• We recently reported that the streptococcal collagen-like protein-1, Scl1, selectively binds the cellular form of fibronectin (cFn) and also contributes to GAS biofilm formation on abiotic surfaces. (pubmedcentralcanada.ca)
  • Cell adhesion is mediated by a structurally diverse group of plasma membrane receptors, each exhibiting specialized ligand-binding properties that are needed for specific tasks. (elsevier.com)
  • interaction mediates inhibition of cell adhesion and neurite outgrowth. (rcsb.org)
  • Recombinant full length protein corresponding to Human Fibronectin aa 1-2400. (abcam.com)
  • The assembly process is integrin-dependent and fibronectin-integrin interactions initiate a step-wise process involving conformational activation of fibronectin outside and organization of the actin cytoskeleton inside. (nih.gov)
  • This study explores a potential mechanism for MGP to bind to matrix proteins and alter cell matrix interactions. (hindawi.com)
  • The presence of MGP increased cell-fibronectin interactions. (hindawi.com)
  • Further, fibronectin stimulates the translocation of IRF5 from the cytoplasm into the nucleus. (thefreedictionary.com)
  • This fibronectin polymer, named superfibronectin, exhibits enhanced adhesive properties. (abcam.com)
  • To determine whether MGP influences cell behavior through interaction with fibronectin, we studied MGP binding to fibronectin, the effect of MGP on fibronectin mediated cell attachment and spreading and immunolocalized MGP and fibronectin. (hindawi.com)
  • We now report that GAS biofilm formation is mediated by the Scl1 interaction with EDA-containing cFn. (pubmedcentralcanada.ca)
  • The wound healing process is dependent on the interaction of cells with the surrounding ECM, which induces the formation of an ECM scaffold to promote cell migration and wound closure. (pubmedcentralcanada.ca)
  • Results: Spontaneous eosinophil adhesion to VCAM-1 was enhanced by 8A2, but adhesion to fibronectin could only be detected in the presence of 8A2. (northwestern.edu)
  • The preterm prediction study: fetal fibronectin testing and spontaneous preterm birth. (thefreedictionary.com)
  • Second, MGP enhances cell attachment and cell spreading on fibronectin. (hindawi.com)
  • The binding site for MGP is in a specific fibronectin fragment, called III1-C or anastellin. (hindawi.com)
  • A type of large glycoprotein that is found on the surface of cells and mediates cellular adhesion, control of cell shape, and cell migration. (thefreedictionary.com)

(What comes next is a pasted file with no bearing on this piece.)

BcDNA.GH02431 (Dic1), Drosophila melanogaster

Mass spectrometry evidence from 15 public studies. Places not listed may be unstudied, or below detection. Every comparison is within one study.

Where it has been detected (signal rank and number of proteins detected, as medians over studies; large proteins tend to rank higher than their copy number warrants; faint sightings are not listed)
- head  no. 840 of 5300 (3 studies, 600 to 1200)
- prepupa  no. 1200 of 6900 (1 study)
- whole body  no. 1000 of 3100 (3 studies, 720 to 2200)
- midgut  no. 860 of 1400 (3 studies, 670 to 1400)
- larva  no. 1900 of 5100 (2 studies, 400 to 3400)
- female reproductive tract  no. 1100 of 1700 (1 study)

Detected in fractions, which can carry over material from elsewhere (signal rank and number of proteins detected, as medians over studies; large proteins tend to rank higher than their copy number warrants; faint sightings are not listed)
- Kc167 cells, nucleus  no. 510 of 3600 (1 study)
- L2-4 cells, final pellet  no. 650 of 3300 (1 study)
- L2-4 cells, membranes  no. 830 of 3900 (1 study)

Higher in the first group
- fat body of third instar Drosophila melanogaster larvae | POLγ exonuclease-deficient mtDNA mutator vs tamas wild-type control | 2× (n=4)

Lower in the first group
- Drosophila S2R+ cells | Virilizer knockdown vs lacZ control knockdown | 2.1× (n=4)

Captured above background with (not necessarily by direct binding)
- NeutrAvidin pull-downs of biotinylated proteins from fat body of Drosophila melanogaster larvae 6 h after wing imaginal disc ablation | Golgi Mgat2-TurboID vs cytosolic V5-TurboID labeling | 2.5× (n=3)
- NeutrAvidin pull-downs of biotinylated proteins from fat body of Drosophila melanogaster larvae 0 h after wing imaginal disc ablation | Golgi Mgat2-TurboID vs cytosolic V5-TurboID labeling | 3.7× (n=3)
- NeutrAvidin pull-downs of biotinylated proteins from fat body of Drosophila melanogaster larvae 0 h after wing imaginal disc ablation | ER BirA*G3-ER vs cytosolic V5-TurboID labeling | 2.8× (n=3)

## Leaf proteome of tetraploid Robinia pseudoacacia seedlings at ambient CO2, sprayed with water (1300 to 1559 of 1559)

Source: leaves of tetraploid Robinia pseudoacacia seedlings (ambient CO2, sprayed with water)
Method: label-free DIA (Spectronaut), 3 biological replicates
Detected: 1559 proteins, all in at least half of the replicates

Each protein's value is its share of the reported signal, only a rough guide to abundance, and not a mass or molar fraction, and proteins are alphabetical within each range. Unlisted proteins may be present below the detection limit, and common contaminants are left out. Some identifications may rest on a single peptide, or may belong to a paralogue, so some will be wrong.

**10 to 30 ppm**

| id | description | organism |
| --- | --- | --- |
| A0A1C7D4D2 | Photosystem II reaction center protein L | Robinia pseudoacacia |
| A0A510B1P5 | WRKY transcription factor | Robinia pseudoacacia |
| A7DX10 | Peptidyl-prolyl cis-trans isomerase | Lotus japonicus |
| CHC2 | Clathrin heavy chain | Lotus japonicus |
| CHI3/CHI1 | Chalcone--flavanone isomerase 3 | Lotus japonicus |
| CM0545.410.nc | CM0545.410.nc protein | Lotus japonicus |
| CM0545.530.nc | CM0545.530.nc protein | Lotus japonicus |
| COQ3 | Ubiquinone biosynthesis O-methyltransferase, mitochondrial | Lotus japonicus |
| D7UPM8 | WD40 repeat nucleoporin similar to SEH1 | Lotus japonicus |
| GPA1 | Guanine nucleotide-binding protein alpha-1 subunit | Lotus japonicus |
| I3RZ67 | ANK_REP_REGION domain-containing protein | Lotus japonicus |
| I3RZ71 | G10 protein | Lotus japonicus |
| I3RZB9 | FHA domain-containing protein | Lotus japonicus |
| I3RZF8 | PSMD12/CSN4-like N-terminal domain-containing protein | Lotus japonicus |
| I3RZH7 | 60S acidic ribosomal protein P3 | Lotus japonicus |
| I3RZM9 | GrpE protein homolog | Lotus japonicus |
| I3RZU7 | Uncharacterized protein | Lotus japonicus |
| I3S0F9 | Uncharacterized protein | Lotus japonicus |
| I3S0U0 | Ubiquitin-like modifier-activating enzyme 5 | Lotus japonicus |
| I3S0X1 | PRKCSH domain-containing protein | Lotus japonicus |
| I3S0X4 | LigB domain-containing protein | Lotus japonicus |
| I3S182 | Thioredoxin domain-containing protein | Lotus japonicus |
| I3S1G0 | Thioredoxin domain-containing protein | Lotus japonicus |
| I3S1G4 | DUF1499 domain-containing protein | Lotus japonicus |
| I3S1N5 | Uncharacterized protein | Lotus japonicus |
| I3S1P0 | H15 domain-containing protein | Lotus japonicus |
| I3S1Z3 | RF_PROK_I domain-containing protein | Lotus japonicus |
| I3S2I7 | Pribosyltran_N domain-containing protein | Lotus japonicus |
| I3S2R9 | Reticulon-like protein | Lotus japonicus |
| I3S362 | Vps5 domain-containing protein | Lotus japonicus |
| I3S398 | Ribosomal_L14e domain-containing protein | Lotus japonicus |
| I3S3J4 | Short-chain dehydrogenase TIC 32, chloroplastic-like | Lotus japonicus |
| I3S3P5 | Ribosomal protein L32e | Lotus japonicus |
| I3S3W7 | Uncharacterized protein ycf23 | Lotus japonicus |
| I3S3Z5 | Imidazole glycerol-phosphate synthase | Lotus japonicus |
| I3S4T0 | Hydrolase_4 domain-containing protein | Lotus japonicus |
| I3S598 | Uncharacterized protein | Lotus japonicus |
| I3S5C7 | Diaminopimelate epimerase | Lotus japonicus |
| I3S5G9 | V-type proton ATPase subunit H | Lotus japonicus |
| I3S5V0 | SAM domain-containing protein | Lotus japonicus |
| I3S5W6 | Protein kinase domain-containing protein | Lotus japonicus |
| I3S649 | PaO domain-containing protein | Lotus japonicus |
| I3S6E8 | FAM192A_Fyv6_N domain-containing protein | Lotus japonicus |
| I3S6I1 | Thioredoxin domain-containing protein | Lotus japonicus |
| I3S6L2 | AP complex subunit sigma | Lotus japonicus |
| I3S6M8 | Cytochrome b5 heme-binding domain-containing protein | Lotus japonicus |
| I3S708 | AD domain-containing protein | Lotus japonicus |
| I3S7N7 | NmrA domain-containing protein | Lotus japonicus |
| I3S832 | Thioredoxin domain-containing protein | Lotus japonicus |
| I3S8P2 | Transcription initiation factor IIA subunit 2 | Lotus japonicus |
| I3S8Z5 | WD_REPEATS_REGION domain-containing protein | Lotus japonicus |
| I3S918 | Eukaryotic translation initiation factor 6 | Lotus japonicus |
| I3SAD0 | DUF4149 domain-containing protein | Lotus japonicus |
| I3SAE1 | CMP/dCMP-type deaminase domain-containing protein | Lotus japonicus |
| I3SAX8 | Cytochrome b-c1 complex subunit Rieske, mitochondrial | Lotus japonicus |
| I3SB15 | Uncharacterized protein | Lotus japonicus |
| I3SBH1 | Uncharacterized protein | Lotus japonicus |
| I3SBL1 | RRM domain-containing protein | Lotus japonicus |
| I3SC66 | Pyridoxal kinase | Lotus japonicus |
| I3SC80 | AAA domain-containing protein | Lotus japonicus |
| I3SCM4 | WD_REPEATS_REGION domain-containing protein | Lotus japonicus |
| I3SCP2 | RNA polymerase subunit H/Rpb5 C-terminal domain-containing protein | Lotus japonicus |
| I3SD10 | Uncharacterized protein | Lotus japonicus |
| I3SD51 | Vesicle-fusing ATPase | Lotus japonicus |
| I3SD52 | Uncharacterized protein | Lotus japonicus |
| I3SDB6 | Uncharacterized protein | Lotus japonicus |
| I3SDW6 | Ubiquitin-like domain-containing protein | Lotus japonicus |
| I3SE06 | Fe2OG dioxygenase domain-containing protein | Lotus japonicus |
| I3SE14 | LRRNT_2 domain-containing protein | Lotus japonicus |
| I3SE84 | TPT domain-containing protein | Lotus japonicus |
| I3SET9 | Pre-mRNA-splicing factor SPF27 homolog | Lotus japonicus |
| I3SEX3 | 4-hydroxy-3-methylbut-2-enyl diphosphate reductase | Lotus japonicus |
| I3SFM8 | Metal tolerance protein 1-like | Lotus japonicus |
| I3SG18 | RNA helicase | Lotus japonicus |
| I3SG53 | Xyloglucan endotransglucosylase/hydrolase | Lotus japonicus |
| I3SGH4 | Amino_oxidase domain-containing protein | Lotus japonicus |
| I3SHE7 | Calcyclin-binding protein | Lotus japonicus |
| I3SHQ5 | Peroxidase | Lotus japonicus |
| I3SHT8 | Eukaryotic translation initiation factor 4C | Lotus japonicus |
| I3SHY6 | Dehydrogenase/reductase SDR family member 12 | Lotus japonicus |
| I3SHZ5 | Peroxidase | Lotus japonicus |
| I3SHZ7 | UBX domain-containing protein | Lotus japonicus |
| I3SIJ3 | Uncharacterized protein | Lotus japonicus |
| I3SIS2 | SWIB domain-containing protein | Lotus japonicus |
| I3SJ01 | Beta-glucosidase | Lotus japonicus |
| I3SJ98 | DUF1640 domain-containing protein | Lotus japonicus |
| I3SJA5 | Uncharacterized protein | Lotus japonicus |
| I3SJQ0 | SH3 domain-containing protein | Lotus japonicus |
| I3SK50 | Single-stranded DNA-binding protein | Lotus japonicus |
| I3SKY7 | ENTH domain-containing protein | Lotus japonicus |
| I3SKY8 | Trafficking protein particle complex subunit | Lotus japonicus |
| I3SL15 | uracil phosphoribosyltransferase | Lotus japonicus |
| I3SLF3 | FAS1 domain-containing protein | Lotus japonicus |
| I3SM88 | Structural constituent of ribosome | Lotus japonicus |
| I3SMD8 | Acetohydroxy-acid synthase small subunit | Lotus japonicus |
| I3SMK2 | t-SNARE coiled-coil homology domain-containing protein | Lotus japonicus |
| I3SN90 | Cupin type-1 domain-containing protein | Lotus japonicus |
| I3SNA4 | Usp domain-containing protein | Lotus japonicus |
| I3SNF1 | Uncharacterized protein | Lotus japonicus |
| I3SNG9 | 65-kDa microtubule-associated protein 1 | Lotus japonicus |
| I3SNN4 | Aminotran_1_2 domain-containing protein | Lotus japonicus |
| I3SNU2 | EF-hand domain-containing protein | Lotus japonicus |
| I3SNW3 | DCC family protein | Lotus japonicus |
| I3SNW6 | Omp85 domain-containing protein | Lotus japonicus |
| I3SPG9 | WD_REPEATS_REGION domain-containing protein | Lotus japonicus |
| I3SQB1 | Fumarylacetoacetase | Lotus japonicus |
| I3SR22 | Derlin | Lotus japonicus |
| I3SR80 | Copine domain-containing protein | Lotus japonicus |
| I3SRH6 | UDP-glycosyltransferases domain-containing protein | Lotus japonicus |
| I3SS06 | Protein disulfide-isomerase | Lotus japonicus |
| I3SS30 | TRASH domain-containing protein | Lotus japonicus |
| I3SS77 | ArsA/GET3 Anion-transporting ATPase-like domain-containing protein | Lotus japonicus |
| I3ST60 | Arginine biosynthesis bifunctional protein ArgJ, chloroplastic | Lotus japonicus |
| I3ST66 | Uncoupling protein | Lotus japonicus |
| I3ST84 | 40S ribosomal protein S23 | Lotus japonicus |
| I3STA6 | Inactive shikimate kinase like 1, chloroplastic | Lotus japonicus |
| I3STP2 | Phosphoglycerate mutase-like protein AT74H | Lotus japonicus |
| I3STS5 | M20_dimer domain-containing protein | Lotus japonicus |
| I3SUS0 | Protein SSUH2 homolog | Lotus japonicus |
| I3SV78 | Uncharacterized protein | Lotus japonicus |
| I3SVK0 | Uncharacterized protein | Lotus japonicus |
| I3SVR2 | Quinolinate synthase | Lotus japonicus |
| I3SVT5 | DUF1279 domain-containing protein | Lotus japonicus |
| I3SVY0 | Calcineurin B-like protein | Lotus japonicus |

• However MGP is synthesized in many tissues and is especially enriched in embryonic tissues and in cancer cells. (hindawi.com)
  • Crown antibodies pass additional stringent quality requirements, including extended control sets, uniform results against multiple biologically relevant cell lines and tissues, and function in multiple applications. (abgent.com)
  • In Regeneration, specialised tissues is replaced by the proliferation of surrounding undamaged specialised cells. (electrotherapy.org)
  • Abgent has over fifteen years of experience producing recombinant proteins in E. coli and mammalian cells (CHO and HEK293, etc), and we have added a powerful yeast expression platform to our menu of services. (abgent.com)
  • Fibronectin (FN) includes several variant proteins, each produced by alternative splicing of a single gene. (thefreedictionary.com)
  • Integrin-mediated adhesion is important for hematopoietic stem (HSC)/progenitor (HPC) cell survival and may prevent programmed cell death. (elsevier.com)
  • On one hand, vasculogenesis involves the recruitment of progenitor cells (i.e. angioblasts) and their differentiation into endothelial cells (ECs), resulting in the de novo formation of blood vessels. (nature.com)
  • The binding site for fibronectin is in a MGP C-terminal peptide comprising amino acids 61-77. (hindawi.com)
  • Their recruitment is dependent on both the expression and functional activity of cell adhesion molecules. (northwestern.edu)
  • How the functional activity of cell adhesion molecules on eosinophils is regulated is poorly understood. (northwestern.edu)
  • ab154210 recognizes Human EDB+Fibronectin. (abcam.com)
  • MGP is highly expressed in cancers of the ovary, testes, kidney, prostate, and glioblastomas but its function in neoplastic cells is unknown [ 12 - 15 ]. (hindawi.com)
  • The results suggest that this enhanced adhesion is associated with the PI-3 kinase pathway, an inside-out signaling pathway. (elsevier.com)
  • Taken as a whole, our results indicate that KLK12′s proangiogenic effect is mediated through several molecular mechanisms. (nature.com)
  • Fibronectins are involved in cell adhesion, cell motility, opsonization, wound healing, and maintenance of cell shape healing, and maintenance of cell shape. (rcsb.org)
  • In this review, the main steps of fibronectin assembly are described and recent studies on fibronectin conformational changes are discussed. (nih.gov)
  • For fibronectin, the major proteolytic product generated by KLK12 was a 29 kDa fragment containing the amino-terminal domain and the first five type I fibronectin-domains, which are essential for regulating fibronectin assembly. (nature.com)
  • They demonstrated a strong link between b1-integrin, fibronectin and muscle stem cell regeneration. (thefreedictionary.com)
  • The potential for stem cell based therapy to dominate in this field at some point in the future raises the possibility of regeneration of the damaged tissue which would be clinically preferable, but as yet this treatment option remains largely lab based, or at best, experimental in clinical practice. (electrotherapy.org)
  • Abcam is leading the way in addressing this with our range of recombinant monoclonal antibodies and knockout edited cell lines for gold-standard validation. (abcam.com)
  • Using biochemical and cell-based assays, it has been shown that KLK12 modulates the bioavailability of platelet-derived growth factor-BB (PDGF-BB) by cleaving a domain that is essential for the factor's retention in the ECM and/or at the EC surface. (nature.com)
  • The live attenuated strain of Mycobacterium bovis can thus adhere to the newly exposed fibronectin and undergo endocytosis resulting into a massive release of cytokines, chemokines and leads to activation of natural killer cells and cytotoxic T lymphocytes. (thefreedictionary.com)
  • MGP alone does not promote cell adhesion. (hindawi.com)
  • Compared with the control group, there were more and larger golden nodules containing a trabecula-like structure in the conditioned groups, especially in the group with a fibronectin concentration of 40 [micro]g/mL (Figure 6). (thefreedictionary.com)